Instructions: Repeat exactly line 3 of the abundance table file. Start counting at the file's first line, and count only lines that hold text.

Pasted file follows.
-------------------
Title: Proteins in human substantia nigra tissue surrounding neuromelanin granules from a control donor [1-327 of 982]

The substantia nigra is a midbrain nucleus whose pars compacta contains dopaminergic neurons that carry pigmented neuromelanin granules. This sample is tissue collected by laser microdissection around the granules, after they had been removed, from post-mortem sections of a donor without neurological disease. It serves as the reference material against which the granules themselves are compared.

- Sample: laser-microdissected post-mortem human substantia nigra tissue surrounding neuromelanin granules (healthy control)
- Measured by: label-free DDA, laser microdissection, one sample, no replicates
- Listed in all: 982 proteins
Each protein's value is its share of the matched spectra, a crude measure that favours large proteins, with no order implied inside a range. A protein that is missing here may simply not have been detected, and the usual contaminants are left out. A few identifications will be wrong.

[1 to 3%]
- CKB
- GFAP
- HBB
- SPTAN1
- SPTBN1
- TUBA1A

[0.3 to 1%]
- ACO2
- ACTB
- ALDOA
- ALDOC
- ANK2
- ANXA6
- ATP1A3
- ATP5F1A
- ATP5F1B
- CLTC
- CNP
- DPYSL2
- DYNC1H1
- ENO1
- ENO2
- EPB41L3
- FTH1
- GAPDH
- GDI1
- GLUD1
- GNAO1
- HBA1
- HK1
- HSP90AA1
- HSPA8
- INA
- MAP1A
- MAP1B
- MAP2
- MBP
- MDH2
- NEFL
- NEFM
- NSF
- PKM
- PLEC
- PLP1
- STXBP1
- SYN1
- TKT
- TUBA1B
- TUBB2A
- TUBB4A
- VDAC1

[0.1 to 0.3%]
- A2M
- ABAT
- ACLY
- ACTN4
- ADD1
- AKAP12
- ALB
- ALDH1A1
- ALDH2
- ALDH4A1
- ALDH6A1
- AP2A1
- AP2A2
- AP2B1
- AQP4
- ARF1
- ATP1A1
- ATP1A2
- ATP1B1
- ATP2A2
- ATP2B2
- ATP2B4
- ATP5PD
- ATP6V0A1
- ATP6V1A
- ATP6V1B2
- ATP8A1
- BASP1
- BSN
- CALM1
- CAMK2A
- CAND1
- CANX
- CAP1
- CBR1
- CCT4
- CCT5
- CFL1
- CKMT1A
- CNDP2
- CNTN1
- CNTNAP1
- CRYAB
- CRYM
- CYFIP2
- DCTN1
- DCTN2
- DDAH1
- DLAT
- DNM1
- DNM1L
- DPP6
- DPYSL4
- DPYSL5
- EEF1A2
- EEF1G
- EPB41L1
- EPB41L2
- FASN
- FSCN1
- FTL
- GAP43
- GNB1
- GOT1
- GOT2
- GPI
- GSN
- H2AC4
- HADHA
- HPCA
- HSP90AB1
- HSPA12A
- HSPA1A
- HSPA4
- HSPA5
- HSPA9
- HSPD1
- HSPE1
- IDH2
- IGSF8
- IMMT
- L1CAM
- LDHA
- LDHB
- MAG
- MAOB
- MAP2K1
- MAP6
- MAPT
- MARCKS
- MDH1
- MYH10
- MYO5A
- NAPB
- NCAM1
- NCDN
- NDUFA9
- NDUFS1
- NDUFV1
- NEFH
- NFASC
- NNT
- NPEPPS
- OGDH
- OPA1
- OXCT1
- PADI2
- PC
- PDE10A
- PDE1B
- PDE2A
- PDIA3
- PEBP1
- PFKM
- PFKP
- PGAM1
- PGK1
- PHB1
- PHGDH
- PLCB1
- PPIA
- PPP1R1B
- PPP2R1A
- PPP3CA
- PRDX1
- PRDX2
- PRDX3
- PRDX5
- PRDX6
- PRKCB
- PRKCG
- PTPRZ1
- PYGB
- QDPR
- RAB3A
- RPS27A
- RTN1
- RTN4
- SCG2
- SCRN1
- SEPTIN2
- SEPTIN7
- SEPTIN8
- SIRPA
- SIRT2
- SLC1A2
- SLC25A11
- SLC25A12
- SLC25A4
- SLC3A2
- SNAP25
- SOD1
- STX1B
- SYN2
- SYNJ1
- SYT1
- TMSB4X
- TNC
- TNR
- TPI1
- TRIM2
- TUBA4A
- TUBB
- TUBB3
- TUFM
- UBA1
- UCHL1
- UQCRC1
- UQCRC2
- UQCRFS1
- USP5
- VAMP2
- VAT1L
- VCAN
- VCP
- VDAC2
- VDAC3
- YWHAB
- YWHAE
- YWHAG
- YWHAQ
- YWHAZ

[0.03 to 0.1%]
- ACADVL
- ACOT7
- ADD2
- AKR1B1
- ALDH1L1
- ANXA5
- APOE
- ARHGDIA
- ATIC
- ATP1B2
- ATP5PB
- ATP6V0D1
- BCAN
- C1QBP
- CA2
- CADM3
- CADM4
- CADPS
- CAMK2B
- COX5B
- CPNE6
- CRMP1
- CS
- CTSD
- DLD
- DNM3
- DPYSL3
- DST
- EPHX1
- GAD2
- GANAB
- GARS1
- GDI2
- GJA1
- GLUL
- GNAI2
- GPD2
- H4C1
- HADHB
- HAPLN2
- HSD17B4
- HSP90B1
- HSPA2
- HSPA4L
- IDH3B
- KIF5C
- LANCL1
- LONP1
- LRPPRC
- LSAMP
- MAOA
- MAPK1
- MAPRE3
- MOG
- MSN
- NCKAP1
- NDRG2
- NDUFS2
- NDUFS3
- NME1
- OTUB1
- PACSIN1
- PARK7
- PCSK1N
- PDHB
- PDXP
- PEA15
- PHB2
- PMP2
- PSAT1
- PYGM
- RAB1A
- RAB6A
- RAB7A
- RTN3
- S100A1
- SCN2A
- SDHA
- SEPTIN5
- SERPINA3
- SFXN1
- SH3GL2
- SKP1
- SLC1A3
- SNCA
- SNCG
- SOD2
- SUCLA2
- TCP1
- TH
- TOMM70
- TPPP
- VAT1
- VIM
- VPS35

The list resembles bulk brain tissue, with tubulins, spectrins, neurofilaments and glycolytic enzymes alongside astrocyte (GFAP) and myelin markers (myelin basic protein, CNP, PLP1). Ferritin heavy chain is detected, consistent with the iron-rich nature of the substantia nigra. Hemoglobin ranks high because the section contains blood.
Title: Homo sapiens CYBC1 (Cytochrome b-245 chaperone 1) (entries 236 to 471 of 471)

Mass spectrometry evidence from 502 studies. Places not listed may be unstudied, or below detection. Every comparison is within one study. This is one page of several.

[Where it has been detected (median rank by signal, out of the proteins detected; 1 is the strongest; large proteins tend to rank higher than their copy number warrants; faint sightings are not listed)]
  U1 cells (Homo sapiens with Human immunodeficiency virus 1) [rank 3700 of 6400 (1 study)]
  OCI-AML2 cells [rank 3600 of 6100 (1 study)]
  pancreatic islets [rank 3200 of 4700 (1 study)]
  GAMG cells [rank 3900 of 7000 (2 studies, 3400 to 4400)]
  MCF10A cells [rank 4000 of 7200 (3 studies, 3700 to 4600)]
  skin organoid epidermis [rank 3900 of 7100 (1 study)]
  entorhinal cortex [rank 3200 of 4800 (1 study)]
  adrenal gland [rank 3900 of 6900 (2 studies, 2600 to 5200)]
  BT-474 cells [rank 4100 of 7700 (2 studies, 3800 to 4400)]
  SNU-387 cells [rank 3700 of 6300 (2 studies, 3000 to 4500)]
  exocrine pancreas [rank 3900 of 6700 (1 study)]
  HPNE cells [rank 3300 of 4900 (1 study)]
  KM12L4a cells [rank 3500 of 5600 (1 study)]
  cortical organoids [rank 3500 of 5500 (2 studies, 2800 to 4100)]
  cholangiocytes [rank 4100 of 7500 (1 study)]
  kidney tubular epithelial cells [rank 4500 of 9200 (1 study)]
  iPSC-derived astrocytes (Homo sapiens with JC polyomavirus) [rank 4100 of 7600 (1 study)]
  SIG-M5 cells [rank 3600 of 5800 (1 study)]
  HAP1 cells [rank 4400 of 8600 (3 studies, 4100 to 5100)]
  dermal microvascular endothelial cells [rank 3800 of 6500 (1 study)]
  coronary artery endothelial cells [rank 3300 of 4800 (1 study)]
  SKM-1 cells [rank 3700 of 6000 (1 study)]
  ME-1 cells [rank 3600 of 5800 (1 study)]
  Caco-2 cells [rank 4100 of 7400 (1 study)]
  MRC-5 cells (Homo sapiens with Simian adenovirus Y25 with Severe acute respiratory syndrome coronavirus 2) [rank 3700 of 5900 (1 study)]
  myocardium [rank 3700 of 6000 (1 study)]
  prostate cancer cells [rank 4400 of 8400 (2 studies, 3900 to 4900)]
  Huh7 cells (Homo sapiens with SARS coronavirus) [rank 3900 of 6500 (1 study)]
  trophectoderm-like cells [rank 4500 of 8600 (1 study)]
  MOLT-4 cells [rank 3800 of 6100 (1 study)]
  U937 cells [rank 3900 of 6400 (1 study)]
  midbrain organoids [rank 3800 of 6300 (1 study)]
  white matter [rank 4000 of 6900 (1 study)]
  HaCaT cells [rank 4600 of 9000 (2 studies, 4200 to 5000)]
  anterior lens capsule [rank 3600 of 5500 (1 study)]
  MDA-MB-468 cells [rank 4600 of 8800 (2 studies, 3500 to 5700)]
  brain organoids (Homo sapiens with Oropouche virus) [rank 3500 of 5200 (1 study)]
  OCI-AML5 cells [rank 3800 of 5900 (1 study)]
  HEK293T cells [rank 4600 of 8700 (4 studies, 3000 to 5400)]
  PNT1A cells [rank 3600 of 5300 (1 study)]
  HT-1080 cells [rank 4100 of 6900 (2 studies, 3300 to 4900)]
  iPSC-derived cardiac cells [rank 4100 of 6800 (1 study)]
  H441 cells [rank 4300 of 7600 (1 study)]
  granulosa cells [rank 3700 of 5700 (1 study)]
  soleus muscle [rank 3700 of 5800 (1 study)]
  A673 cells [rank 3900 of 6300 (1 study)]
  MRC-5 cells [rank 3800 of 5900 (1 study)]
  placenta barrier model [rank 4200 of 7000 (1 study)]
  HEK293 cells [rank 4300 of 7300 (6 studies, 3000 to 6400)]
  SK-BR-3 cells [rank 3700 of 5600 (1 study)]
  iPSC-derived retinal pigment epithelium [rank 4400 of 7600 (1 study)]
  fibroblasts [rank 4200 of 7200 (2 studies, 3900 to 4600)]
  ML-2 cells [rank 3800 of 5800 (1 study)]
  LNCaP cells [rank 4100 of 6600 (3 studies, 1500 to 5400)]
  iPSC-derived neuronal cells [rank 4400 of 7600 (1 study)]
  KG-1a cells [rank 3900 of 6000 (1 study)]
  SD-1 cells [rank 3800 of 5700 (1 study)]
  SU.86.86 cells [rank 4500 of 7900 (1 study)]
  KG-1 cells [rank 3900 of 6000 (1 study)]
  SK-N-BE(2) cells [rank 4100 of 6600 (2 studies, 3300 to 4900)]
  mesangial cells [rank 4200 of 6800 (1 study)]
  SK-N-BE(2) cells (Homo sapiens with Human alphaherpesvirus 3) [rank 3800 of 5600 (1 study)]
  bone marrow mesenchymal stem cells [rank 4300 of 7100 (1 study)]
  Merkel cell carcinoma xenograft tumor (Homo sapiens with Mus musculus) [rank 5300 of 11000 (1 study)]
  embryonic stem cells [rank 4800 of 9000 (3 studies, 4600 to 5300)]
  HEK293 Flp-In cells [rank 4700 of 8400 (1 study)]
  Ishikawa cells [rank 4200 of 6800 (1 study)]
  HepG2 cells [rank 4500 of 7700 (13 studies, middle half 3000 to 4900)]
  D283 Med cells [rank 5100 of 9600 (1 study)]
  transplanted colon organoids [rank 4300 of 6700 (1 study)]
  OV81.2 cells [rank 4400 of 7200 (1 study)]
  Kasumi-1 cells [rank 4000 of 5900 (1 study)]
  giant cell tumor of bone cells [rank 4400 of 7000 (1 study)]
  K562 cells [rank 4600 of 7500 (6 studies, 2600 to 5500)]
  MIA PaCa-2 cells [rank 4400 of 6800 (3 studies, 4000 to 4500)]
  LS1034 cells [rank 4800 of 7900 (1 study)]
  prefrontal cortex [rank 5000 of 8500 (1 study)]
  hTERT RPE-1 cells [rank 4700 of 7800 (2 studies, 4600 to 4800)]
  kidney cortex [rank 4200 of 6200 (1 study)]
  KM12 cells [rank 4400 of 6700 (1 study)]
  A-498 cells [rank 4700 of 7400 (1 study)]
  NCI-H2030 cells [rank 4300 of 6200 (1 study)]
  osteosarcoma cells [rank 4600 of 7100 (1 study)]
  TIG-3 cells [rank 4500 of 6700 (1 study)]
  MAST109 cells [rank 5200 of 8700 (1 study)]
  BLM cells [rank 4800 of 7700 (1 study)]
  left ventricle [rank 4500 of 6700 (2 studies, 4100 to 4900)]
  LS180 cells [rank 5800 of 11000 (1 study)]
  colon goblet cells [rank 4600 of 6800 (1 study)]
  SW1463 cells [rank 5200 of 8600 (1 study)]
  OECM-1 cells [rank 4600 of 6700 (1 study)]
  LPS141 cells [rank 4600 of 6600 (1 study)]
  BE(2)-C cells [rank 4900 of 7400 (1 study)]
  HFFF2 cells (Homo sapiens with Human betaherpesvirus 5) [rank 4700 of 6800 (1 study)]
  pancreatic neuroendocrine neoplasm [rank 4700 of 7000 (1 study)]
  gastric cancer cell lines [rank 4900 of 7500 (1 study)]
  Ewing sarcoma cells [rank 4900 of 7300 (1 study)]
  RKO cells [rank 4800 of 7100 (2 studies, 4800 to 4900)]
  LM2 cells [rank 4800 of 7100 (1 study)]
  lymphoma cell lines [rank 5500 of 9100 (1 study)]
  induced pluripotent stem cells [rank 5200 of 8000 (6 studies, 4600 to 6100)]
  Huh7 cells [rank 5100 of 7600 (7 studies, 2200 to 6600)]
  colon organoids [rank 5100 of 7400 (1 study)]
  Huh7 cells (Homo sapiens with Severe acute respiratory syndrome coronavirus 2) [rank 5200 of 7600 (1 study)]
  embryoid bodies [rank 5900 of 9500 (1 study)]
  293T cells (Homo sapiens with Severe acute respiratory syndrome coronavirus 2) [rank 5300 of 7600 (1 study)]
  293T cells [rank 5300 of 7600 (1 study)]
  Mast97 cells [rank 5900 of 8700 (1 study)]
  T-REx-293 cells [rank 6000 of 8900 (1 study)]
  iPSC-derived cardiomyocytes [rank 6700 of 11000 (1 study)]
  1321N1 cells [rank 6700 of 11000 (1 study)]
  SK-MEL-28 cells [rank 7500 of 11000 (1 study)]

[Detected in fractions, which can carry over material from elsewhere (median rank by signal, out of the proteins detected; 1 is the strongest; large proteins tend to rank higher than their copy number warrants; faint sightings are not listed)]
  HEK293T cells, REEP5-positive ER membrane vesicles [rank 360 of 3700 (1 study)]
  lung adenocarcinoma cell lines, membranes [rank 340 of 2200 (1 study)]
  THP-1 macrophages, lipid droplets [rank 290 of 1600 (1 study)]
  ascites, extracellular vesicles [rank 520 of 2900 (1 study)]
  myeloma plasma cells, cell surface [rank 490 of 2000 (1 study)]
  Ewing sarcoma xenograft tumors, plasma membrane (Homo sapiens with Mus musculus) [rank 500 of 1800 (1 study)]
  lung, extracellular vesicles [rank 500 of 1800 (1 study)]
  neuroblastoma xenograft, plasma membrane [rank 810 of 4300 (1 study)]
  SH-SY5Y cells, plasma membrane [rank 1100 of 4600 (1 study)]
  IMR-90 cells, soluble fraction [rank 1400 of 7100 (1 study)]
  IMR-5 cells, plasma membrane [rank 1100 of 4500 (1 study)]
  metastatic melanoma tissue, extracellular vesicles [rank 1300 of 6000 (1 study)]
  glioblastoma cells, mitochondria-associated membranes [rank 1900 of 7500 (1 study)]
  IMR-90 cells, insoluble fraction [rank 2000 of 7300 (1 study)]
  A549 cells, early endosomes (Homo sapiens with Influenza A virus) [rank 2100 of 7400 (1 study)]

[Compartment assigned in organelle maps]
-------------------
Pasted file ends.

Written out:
- Sample: laser-microdissected post-mortem human substantia nigra tissue surrounding neuromelanin granules (healthy control)